Teen With Bionic Leg Deemed 'Not Disabled Enough' By DWP Forced To Raise Funds To Keep Mobility Car

DWP Decides Teen With Bionic Leg 'Not Disabled Enough', Takes Away Her Mobility Car

A teenager with a bionic leg has been forced to start a fund-raising campaign to keep her mobility car after she was deemed "not disabled enough" to be granted one.

Olivia Cork, a 19-year-old from Cheshire who lost her right leg to bone cancer, has been using a specially adapted Ford Fiesta to get around. However, the teen was informed she was no longer eligible for the car following changes to the Disability Living Allowance (DLA) - and can only keep it if she raises £3,000 by the 9th of November.

Olivia Cork, 19, uses a specially adapted Ford Fiesta

Cork, who was recently nominated for Cheshire's Woman of the Year Award, said: "Taking away my car would be like taking away my lifeline. Transport links where I live aren't the best and I would struggle to get from A to B independently."

The teen has done tireless work for charity, including guest speaking at Teenage Cancer Trust, Macmillan and SCAT events as well as promotional filming for Cancer Research, all on a voluntary basis. She is also training as a para-athlete so she can take part in international swimming competitions and fulfil her dream of becoming a paralympian.

Losing her car, currently provided by Motability, which works in conjunction with the DWP, would mean she would struggle to continue her swimming and her charity work, which she says has raised awareness of cancer in teenagers in the UK.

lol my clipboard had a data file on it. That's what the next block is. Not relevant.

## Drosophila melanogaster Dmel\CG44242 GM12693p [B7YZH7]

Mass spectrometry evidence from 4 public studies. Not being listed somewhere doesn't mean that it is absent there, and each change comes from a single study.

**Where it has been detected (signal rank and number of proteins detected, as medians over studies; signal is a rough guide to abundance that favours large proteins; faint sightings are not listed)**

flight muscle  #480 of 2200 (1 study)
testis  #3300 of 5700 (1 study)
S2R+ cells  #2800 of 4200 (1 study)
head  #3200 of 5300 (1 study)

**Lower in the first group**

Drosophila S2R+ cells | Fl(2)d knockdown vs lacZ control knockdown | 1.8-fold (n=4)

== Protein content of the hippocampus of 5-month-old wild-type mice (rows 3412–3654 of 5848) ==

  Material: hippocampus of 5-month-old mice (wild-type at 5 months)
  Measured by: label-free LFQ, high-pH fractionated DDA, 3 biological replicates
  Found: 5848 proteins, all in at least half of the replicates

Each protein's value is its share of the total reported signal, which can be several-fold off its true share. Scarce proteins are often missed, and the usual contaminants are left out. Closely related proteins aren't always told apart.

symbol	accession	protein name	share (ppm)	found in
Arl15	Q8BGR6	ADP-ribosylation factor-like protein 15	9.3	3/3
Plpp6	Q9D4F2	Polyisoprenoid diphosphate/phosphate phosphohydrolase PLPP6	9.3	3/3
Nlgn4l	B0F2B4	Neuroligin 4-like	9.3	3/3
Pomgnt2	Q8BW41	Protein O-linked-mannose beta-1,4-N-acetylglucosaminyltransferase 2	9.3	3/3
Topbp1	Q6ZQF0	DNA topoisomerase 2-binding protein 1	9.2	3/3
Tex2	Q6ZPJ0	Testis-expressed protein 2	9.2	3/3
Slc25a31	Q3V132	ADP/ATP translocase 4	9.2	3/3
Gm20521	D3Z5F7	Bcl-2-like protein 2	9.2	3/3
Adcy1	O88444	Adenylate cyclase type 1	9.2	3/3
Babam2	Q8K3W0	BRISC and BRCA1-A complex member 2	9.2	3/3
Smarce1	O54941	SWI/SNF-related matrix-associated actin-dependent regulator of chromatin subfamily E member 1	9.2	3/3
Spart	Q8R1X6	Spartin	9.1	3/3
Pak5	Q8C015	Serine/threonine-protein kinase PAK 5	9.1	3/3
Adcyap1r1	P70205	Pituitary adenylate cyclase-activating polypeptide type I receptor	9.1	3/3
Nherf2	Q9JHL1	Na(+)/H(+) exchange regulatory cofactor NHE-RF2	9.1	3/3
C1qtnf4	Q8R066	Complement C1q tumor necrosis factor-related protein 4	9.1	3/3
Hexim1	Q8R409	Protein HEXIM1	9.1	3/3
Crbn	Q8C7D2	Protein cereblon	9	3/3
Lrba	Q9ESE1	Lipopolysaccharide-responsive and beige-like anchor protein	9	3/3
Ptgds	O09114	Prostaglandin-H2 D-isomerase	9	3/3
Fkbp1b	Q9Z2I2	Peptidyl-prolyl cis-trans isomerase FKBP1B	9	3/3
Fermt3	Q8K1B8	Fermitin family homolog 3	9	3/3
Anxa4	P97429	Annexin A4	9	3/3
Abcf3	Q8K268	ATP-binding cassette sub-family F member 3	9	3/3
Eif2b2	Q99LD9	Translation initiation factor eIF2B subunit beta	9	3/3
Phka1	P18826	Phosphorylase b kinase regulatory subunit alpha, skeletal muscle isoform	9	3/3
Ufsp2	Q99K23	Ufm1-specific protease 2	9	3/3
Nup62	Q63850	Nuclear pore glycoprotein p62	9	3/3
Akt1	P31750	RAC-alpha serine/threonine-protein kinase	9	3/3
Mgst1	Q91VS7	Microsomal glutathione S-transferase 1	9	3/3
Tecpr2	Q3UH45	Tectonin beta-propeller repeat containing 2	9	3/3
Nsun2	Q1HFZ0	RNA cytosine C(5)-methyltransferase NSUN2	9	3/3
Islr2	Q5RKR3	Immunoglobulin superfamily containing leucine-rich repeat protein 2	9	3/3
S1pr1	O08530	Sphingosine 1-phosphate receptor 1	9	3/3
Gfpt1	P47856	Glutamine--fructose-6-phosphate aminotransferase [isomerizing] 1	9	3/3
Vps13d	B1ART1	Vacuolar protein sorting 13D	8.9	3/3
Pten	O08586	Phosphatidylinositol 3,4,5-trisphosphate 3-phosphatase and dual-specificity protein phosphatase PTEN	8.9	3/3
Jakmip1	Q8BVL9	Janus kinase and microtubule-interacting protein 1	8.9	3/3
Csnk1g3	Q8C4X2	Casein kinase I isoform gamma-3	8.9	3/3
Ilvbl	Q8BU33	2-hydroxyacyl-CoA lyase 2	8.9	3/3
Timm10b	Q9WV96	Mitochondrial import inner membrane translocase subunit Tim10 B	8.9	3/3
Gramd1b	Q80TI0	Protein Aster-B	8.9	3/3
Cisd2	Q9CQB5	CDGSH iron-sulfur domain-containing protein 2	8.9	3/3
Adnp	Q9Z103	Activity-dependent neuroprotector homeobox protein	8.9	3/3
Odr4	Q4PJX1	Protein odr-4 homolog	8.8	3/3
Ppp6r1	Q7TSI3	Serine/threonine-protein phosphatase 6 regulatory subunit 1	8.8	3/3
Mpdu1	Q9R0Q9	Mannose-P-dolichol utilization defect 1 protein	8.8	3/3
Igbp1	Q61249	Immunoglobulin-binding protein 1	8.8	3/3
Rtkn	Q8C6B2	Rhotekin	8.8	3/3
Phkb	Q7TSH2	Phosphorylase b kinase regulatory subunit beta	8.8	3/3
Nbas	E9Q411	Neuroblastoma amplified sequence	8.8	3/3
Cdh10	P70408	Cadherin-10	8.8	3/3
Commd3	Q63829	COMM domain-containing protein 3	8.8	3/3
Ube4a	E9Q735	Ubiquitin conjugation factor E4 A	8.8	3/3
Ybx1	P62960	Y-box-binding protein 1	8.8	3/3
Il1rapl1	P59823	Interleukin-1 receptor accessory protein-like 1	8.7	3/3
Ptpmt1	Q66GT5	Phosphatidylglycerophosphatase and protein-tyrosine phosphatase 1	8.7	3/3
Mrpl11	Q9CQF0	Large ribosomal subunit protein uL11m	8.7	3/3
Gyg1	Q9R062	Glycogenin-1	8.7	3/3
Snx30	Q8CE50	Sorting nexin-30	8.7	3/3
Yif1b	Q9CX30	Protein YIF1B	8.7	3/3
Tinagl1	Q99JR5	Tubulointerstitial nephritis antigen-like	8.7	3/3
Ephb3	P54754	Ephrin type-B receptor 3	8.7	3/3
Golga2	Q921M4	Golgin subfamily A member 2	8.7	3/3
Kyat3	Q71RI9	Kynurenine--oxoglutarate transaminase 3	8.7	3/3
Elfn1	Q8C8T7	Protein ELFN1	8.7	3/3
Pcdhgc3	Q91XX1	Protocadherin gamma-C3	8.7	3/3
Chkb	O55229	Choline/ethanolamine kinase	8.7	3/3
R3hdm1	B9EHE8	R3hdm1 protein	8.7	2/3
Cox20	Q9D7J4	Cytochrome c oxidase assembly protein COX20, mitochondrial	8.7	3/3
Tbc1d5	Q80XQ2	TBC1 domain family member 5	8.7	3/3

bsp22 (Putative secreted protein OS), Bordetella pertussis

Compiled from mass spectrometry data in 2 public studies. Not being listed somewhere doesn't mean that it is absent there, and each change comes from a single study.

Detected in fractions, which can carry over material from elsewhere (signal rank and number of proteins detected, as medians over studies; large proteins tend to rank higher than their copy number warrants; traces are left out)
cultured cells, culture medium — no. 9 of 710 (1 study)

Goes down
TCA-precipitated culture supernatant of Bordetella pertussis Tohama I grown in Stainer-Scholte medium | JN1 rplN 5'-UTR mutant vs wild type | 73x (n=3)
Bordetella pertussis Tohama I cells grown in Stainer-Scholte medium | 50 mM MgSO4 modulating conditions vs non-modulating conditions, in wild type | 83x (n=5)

Cork want to become a paralympian

A DWP spokesperson said: "Ms Cork was given the opportunity to appeal the decision regarding her claim for PIP but chose not to.

"We are working closely with Motability who are providing support to people leaving the Scheme following reassessment. Motability have decided that the majority of people will be eligible for a one-off payment of £2,000, which will help ensure their mobility needs continue to be met."

The DLA was replaced by the Personal Independent Payment (PIP) in 2013, as part of the government's welfare reforms. PIP is awarded on the basis of how a claimant's condition affects them, rather than on the condition itself.

Cork's family and friends have been forced to launch a crowdfunding initiative in the hope she can raise enough money in the next few days to pay for her car.

"Olivia's hopes and dreams are now being jeopodised and she is about to lose her independence," the page reads.

"Independence that allows her to carry on the fabulous work she is doing for many cancer charities as well as her international swimming aspirations.

"Savage government cuts by the Department of Work & Pensions to DLA has resulted in this dreadful and inappropriate decision and has left Olivia heartbroken and faced with [this] impossible task."

To donate to Cork's fund, click here.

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